It is within human powers of discrimination to say that these are two different authors and to say that their stories are different. This is not merely because they are two different persons and things. We have also the capacity to identify a range of other qualities of the story and writing. Not being expert on drama criticism, I'll quote someone else on Shakespeare:
"His use of language is unparalleled or close to it. He was a master of choosing the right word or phrase for what he was trying to say. He was a genius when it came to inventing totally surprising yet deeply evocative ways of saying things."
This person also wrote "But, for my money, what he did best was 'say what I want to say but in a better way than I ever could have said it.'"
That's only two qualities. He was a master of plot, character and suspense too.
Ed Wood typically doesn't garner observations like this.
The person who wrote this used the word "better". Perhaps he or she was willing to say that Shakespeare was SUPERIOR for these reasons or for having been first and creatively written the book on drama, such that Ed Wood took pages from that book.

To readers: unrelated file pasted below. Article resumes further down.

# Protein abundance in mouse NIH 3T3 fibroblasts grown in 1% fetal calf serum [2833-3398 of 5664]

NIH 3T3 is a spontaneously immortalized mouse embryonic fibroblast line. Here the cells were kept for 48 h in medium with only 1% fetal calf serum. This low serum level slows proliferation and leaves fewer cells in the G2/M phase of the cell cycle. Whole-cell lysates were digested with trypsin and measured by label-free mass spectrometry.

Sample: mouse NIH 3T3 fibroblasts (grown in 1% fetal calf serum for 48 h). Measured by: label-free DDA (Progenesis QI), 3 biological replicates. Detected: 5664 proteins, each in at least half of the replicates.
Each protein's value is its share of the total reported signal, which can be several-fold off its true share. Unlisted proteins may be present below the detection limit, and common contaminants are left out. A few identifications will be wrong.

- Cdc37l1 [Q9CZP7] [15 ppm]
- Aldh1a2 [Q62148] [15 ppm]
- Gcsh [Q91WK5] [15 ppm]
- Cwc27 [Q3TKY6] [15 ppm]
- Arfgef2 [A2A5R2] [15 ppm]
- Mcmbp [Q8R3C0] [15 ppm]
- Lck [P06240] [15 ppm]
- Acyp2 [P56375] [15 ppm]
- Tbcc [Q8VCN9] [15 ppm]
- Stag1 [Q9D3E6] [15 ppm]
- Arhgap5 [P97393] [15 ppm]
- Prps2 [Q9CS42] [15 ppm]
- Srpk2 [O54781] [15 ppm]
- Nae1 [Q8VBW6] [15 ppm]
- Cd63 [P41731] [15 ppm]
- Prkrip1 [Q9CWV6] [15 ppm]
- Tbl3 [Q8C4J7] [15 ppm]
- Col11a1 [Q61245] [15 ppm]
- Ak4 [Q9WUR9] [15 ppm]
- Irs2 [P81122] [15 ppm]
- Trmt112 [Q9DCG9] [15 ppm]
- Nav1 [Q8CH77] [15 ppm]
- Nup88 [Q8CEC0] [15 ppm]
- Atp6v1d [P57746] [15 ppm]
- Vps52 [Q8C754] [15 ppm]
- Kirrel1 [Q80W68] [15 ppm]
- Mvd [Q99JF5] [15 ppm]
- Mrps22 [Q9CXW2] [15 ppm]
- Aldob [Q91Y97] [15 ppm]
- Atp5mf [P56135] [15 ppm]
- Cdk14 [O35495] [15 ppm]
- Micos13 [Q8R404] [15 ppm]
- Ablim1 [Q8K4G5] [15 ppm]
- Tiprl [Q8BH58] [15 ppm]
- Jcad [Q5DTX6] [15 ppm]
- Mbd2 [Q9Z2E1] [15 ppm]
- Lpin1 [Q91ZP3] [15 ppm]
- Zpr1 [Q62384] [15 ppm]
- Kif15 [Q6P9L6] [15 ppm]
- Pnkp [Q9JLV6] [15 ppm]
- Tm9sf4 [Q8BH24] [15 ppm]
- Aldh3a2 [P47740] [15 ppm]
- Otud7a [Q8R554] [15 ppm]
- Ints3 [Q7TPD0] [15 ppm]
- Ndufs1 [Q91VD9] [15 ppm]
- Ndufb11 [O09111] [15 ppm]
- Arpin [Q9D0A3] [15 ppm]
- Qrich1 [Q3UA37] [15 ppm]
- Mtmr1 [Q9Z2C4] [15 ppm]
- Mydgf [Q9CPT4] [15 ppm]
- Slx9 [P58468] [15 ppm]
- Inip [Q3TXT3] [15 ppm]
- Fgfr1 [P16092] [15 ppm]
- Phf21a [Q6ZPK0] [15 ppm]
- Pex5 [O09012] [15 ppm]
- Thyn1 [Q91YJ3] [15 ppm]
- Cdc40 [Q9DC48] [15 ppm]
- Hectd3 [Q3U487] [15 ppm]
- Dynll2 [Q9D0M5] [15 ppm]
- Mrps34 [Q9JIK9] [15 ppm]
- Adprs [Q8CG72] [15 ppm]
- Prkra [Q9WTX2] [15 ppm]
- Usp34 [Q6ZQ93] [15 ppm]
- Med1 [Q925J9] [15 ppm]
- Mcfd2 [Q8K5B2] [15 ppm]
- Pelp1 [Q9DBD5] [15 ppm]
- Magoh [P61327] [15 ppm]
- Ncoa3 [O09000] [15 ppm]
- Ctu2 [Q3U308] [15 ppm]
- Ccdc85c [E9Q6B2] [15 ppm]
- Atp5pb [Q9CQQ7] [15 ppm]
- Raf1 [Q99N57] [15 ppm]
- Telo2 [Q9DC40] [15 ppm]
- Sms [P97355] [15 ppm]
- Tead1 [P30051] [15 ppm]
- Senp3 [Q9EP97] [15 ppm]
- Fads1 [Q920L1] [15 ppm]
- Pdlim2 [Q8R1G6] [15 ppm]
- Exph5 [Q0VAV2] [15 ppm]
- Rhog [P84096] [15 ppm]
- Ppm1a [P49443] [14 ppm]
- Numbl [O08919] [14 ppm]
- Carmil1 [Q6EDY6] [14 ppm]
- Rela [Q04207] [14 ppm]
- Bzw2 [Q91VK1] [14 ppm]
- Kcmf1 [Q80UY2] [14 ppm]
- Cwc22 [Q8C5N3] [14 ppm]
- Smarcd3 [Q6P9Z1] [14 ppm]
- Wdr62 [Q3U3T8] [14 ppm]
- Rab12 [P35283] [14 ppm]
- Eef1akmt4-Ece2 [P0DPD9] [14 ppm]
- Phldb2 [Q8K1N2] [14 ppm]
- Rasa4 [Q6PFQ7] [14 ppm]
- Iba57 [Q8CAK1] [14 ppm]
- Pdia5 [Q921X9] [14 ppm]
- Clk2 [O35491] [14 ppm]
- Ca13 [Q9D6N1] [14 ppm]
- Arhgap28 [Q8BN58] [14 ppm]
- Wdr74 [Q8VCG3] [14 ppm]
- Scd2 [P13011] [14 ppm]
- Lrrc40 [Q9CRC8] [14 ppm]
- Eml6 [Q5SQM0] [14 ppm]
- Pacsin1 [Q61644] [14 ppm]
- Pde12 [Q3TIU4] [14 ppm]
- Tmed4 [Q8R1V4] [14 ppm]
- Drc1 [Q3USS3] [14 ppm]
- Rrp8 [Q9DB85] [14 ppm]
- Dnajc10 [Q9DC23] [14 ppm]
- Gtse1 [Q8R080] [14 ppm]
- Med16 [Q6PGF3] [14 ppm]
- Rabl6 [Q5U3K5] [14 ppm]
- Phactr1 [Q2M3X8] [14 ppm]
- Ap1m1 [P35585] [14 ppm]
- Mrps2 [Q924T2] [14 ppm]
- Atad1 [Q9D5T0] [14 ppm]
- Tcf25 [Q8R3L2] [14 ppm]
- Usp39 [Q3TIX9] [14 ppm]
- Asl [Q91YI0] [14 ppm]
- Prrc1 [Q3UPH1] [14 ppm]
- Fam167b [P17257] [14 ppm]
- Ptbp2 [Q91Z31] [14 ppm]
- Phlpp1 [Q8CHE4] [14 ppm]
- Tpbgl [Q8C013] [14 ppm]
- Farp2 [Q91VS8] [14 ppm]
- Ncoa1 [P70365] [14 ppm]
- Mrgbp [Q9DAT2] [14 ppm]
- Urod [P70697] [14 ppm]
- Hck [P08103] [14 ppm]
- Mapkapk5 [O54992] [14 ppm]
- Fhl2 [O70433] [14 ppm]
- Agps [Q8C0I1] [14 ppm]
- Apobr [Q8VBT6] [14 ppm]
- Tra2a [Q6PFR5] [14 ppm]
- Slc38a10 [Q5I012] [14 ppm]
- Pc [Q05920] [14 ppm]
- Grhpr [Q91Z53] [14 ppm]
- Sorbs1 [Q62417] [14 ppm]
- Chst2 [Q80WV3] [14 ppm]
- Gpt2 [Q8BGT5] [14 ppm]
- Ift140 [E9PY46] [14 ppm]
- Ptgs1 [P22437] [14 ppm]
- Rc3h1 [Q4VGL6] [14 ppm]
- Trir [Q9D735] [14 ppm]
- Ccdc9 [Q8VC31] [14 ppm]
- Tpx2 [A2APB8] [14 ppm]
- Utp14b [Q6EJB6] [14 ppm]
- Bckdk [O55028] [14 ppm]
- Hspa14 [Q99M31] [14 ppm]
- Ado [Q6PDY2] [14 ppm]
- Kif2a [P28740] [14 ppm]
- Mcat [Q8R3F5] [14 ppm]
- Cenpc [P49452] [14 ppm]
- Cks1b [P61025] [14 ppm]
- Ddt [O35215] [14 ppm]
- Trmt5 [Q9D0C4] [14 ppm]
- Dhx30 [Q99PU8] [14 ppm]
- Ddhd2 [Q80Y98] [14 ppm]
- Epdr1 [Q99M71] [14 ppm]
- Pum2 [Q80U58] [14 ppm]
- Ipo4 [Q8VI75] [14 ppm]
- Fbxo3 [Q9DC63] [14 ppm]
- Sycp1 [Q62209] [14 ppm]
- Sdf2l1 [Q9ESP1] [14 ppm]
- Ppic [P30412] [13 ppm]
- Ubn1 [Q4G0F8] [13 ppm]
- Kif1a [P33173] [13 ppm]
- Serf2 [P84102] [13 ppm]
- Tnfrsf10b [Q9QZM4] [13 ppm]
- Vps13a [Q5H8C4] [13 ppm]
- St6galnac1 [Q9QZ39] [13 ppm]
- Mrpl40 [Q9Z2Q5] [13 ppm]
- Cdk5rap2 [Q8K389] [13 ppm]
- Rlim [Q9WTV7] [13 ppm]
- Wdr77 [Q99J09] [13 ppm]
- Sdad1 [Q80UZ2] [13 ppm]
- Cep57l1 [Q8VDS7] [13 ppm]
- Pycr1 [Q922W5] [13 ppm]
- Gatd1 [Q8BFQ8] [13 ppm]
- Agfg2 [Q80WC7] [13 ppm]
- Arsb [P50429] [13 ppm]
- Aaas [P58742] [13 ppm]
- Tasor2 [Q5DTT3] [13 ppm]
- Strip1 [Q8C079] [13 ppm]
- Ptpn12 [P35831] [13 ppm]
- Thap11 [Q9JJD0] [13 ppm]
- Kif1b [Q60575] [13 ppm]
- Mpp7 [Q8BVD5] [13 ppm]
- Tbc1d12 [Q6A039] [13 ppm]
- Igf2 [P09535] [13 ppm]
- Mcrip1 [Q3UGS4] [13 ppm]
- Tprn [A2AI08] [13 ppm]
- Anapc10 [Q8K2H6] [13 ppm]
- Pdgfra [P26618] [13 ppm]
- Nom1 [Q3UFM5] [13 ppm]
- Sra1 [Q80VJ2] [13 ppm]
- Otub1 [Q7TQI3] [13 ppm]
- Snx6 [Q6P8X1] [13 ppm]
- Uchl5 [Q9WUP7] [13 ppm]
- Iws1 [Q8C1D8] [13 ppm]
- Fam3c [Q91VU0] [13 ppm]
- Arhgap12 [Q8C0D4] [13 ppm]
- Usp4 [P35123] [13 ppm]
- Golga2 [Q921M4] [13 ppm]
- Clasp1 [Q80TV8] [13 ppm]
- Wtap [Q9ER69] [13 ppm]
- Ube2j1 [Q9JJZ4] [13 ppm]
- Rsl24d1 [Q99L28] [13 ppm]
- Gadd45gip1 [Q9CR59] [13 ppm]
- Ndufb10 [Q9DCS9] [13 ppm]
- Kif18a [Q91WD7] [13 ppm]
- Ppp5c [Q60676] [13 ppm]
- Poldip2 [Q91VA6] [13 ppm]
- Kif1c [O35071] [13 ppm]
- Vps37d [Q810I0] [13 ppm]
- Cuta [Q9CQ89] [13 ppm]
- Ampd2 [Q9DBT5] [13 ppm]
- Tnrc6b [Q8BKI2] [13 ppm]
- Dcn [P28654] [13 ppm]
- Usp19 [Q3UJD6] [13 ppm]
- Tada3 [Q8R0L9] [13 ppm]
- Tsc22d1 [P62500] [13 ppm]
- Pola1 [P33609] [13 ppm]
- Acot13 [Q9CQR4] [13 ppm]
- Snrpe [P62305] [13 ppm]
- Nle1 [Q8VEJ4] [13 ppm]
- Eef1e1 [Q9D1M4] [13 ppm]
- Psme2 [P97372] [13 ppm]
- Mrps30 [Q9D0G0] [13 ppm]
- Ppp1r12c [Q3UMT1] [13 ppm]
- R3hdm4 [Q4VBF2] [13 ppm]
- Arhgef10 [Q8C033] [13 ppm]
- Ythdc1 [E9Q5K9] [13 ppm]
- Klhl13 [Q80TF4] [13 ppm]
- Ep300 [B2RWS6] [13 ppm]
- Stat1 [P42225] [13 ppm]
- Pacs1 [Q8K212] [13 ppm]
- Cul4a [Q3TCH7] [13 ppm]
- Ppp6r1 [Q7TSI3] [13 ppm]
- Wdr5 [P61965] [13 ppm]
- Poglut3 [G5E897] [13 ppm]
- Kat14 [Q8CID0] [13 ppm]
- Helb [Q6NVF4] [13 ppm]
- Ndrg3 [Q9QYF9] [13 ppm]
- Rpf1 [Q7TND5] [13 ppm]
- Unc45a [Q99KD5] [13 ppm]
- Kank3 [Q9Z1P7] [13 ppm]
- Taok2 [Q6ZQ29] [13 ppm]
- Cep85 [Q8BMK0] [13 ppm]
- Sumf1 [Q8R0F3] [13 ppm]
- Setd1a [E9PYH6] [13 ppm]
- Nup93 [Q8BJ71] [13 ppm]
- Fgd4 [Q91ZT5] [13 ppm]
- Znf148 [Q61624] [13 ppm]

However, the skepticism and confusions that infest contemporary skeptical philosophy are reflected in the following written by the very same person who was capable of seeing Shakespeare's merits:
"I can't 'argue in favor of Shakespeare,' because I firmly believe aesthetics are subjective. It doesn't make sense to say 'Shakespeare is better than...' or 'Shakespeare is the best...' unless you can provide more context, like 'If you like X, you'll probably enjoy Shakespeare more than...'
These kinds of statements need to be sorted out and carefully considered. Assertion and belief do not constitute reasoned argumentation. We have gone some length in attempting to do some sorting or at least clarify the issues involved, but this is not the place to do it. I agree with you.
However, I can't help but conclude as follows. It seems entirely reasonable for someone to say that Shakespeare was a better writer than Ed Wood and to explain why he was better. Aesthetics and human understanding comprehend the meaning of saying that Shakespeare was better or superior or a genius or more creative or pathbreaking, etc. The meaning can be explained in detail. In other words, aesthetics is not so simple a thing as "I like this and you like that!" The latter, which is the concept that aesthetics is "subjective" is way too crude and extreme.